It’ll soon be simpler – and sleeker – to access Muskoka without a car. A few years back, the Ontario government announced the return of the Northlander passenger train service between Toronto and Timmins come 2026. The cottage country (and beyond) train service was discontinued more than a decade ago, in 2012.

Today, the Ontario government announced plans for the creation of nine shiny new station shelters to be built along the railway line, including in Bracebridge, Gravenhurst, and Huntsville. It awarded three contracts to design and manufacture nine new station shelters, enhance rail safety, and complete warning system upgrades.

"People and businesses in northern and central Ontario deserve the same access to safe and reliable transportation as the rest of the province,” said Vijay Thanigasalam, Associate Minister of Transportation, in a press release. “Reinstating the Northlander will not only support our northern industries and resource sectors, but it will also pave the way for a more integrated transportation network that connects communities from the north to the south.”

Enseicom Inc. has been awarded the contract to design and manufacture the station shelters; Remcan Ltd. has been awarded the contract for track improvements to enhance rail safety, decrease maintenance and reduce derailment risks; and X-Rail has been awarded the contract to complete warning system upgrades along the Northlander corridor north of North Bay.

Over the next two years, new station shelters with seating, lighting, heating, and digital screens will be installed in Matheson, Kirkland Lake, Temiskaming Shores, Temagami, South River, Huntsville, Bracebridge, Gravenhurst, and Washago.

The return of the train service is a significant move; it opens northern Ontario up to both new vacationers and business opportunities. Earlier this spring, cottage country expert Ross Halloran shared with STOREYS that the return of the service means a cost-effective, hassle-free access to cottage country and hopefully a positive impact on the small businesses in Muskoka’s communities.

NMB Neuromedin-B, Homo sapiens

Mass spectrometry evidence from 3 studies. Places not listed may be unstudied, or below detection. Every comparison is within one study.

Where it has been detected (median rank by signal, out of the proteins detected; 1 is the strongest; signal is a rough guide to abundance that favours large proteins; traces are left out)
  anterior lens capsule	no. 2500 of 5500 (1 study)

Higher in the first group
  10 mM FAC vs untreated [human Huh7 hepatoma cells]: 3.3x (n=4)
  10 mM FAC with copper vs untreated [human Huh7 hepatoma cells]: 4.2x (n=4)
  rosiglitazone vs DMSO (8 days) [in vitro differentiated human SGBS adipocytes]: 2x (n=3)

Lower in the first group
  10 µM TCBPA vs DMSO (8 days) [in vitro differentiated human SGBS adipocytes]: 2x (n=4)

"The restoration of the Northlander reflects our government’s dedication to supporting our small and rural communities with the critical infrastructure they need and deserve,” said Graydon Smith, MPP Parry Sound—Muskoka. “We’re creating accessibility and mobility for our local residents, connecting them to people, places and opportunities across Ontario."

In addition to the tourism opportunities, the restored service will unlock the full economic potential of northern industries, resources, and minerals in northern Ontario.

"For far too long, previous governments ignored the transportation needs of people in Timmins and across northern Ontario,” said George Pirie. “The reinstatement of the Northlander is a huge win for the people of northern Ontario and industries like mining that rely on workers to travel to our region. I am proud to be part of a government that listens to the needs of northerners and takes decisive action to ensure that everyone can get where they need to go."